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NQT Teachers: Your first day in the classroom

Posted by Jane Wood-Chambers on Tuesday, 5 June 2018
Jane Wood-Chambers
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The first day of anything can be nerve wracking and there is a need in us all to make the best first impression that we possibly can. For newly qualified teachers (NQT’s) that first moment of meeting your new class, tutor group and teaching your first lesson the anticipation and anxiety is magnified.

Controlling your nerves and ensuring the first 5 minutes, the rest of the lesson, day and term are manageable and enjoyable is doeable and the key is preparing yourself.

So you now have 5 mins until the bell rings and your career as a newly qualified teacher begins. Read through my top 10 tips for that very first part of your teaching career. It helped me and enabled me to form very positive relationships with the pupils in my class. It also gave me a personal code to work from and I used these very 10 points with all my classes during my time as a primary school teacher.



Ten top tips 

  1. Show the children that you like them
  2. Get to know their names and their characters; take time to speak with them individually and not just about their school work or their school life!
  3. Allow them to get to know you; a little window into your life will work wonders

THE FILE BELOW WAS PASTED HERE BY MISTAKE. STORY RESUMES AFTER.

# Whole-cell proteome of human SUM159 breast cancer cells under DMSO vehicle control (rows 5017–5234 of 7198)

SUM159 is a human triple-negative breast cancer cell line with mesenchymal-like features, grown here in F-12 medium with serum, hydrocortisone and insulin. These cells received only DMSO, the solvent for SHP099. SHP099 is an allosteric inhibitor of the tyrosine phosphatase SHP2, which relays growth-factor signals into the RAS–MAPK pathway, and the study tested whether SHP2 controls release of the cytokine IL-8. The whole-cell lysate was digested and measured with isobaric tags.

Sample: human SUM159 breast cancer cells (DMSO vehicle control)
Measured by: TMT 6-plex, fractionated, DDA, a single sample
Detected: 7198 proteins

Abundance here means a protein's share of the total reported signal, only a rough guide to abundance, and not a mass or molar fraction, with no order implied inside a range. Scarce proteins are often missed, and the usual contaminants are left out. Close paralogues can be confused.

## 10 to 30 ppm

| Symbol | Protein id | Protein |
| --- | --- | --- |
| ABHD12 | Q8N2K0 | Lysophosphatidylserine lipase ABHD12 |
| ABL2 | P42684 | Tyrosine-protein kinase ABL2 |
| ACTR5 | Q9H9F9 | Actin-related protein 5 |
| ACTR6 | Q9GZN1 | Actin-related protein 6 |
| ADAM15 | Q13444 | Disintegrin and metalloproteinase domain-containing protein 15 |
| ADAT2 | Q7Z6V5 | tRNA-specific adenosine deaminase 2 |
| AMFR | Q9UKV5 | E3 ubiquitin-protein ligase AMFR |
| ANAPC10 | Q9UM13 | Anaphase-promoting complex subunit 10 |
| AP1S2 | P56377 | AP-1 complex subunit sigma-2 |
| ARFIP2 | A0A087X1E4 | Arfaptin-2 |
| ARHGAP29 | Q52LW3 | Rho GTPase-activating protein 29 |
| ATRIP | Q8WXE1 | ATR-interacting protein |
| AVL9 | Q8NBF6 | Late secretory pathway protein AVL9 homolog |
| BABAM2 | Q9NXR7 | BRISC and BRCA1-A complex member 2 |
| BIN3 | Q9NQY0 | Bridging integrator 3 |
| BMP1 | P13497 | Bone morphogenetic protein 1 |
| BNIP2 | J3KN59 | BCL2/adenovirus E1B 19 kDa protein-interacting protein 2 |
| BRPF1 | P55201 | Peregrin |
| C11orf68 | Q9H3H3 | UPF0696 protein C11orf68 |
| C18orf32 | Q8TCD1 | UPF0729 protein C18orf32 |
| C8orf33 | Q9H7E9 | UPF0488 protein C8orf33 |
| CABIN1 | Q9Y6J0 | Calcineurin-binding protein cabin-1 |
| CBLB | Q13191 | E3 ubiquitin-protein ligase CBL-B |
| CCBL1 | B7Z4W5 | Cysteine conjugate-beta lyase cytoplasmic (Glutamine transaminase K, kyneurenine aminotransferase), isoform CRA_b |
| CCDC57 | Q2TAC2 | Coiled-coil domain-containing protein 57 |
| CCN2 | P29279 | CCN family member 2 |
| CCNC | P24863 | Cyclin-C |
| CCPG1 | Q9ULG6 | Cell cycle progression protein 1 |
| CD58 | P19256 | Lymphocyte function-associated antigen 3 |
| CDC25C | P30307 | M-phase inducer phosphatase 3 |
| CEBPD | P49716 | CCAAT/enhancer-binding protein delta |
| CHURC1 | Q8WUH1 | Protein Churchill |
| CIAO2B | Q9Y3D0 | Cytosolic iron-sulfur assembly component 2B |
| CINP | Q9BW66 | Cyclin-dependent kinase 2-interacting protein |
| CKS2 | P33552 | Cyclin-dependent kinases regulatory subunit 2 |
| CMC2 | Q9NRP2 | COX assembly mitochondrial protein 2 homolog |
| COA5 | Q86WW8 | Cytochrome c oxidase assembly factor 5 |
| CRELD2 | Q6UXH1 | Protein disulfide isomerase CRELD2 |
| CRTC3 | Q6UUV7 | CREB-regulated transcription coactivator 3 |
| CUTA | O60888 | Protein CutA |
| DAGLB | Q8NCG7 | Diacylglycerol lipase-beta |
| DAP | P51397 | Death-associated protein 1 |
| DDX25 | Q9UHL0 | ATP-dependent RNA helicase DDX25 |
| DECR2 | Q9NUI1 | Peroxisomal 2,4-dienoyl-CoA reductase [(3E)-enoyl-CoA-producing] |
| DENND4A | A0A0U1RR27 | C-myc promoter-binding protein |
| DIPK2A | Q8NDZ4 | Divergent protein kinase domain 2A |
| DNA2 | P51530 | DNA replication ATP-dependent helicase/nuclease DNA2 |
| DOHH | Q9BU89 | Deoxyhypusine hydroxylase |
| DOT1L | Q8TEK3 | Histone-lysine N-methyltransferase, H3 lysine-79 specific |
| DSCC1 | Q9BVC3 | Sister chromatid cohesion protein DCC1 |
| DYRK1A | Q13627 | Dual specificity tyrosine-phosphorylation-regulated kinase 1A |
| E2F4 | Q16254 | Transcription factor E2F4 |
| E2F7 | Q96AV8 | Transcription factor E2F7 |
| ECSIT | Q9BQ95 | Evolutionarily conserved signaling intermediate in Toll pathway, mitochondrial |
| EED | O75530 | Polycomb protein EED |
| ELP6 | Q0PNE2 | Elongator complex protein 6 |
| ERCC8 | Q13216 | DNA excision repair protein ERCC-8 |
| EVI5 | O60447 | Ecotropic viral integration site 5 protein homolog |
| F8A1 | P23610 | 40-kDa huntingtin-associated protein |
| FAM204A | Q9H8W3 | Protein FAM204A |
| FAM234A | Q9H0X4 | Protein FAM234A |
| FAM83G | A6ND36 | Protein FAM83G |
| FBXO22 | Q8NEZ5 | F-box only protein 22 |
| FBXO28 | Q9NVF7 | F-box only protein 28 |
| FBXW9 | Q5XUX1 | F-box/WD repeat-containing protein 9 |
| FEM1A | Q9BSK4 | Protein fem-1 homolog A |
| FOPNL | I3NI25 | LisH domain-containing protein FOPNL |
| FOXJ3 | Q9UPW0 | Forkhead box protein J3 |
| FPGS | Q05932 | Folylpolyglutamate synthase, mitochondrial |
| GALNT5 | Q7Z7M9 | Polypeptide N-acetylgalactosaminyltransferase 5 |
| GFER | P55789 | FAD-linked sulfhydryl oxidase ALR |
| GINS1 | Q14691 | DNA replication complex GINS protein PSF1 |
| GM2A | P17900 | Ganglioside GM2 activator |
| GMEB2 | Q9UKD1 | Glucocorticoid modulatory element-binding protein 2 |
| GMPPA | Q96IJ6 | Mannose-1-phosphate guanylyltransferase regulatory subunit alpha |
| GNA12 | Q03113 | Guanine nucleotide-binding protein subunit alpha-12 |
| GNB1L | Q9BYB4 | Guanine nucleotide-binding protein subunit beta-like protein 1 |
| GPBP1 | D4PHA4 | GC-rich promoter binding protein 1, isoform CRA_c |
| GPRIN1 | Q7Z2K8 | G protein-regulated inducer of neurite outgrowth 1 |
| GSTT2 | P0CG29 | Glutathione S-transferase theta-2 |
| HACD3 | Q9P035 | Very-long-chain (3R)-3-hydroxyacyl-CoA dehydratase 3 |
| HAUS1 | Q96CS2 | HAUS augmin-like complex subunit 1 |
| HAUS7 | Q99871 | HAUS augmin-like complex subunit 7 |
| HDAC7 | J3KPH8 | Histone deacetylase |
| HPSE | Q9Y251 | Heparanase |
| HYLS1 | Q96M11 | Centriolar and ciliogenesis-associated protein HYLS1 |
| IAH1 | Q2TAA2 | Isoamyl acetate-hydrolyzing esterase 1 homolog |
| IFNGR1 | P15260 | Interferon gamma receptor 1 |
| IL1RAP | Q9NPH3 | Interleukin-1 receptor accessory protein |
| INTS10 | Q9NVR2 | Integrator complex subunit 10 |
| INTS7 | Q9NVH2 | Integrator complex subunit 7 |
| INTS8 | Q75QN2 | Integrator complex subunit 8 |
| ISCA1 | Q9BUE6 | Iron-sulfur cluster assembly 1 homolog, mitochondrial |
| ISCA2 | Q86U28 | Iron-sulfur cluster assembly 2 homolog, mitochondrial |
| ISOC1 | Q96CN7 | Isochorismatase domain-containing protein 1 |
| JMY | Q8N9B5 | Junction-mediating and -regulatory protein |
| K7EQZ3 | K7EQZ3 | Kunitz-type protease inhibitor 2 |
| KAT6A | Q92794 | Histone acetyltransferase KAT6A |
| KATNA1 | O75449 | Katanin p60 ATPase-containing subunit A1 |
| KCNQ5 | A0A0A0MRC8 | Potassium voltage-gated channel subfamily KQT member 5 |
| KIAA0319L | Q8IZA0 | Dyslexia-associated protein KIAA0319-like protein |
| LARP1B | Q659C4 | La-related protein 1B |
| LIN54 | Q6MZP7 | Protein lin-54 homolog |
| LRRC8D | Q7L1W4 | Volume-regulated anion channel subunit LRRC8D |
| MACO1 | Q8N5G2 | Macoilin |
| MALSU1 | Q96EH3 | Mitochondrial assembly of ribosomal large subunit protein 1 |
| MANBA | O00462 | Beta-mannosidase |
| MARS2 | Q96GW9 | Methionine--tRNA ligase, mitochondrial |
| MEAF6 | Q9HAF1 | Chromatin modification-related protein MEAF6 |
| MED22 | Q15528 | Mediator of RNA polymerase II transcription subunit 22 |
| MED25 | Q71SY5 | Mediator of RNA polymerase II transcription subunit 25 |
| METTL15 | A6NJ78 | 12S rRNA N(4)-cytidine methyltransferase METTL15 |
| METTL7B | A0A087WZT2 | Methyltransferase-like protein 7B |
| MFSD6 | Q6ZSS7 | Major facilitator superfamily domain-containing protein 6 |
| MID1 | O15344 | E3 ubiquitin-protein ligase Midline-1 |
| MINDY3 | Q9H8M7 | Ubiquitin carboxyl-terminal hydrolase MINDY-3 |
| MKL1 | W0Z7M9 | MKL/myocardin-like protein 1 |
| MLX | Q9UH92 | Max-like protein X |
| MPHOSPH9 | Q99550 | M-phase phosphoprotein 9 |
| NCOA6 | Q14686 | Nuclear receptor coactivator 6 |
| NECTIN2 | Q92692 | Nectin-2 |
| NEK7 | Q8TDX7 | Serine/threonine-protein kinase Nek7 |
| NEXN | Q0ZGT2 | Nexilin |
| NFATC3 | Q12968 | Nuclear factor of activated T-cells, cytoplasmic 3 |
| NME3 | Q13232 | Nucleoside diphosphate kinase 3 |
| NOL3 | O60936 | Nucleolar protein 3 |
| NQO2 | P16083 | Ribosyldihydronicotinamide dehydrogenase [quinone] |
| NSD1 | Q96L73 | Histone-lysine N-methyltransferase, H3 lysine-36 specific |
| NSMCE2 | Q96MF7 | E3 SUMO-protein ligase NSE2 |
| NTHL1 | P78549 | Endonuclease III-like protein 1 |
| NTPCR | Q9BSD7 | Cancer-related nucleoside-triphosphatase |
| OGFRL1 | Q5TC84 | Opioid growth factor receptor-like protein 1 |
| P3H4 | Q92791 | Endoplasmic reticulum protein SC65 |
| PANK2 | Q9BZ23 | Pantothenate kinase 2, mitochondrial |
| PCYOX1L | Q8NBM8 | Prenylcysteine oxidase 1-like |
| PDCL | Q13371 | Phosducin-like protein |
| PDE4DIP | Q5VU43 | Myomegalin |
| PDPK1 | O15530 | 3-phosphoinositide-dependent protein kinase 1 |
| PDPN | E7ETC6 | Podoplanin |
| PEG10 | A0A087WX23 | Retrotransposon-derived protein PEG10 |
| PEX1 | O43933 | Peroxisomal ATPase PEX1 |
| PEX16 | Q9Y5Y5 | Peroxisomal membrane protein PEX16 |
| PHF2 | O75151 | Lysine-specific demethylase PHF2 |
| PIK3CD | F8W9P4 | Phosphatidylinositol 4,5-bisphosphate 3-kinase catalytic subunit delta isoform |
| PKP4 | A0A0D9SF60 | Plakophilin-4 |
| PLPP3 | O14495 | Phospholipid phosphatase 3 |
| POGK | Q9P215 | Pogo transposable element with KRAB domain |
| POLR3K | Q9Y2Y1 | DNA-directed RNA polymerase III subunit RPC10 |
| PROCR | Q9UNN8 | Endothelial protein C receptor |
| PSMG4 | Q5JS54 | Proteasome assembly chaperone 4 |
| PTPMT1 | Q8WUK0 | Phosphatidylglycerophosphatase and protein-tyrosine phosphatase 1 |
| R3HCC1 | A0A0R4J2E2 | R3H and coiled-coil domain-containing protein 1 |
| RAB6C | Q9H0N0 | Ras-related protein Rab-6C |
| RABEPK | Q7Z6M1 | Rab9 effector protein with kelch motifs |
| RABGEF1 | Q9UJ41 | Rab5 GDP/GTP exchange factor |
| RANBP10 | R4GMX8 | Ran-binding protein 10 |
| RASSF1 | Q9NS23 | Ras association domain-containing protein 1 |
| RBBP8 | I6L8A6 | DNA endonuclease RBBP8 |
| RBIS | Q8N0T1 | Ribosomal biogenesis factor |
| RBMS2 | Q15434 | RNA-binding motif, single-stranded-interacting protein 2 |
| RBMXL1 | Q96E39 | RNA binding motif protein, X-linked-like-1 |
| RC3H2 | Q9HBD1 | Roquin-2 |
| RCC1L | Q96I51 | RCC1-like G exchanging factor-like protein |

4. Make sure that you are well organised and prepared for each session, day, week and term; the better organised, the more confident you will feel
  5. Make sure your environment is well organised and easy to use; not only by yourself and the other adults, but also by the pupils
  6. Clear rewards and sanctions stemming from agreed class rules and code of conduct – link these to the school values
  7. Be consistent and fair
  8. Try to make your lessons Interesting by starting with what the pupils know and implementing a wow factor
  9. Try to make your lessons pacy and full of learning; count pupils off the carpet, play music whilst they are tidying up and ensure that it is truly memorable!
  10. Finally use humour and remember never say anything to a pupil that you would not say if their parent or carer were standing next to them…so be kind!



About our Community Expert


Jane Chambers-Wood

Editorial Advisory Board Lead

Over 27 years of educational experiences in a number of settings. Developed a clear vision and ethos for inclusion which puts the child at the centre and a clear understanding of how to support, engage and nurture the individual.

 Ability to train all staff through effective and reflective continual professional development in behavioural management techniques that begin, establish and maintain change in all.

 Jane is our education expert overseeing all content.

Topics: #developmenttuesday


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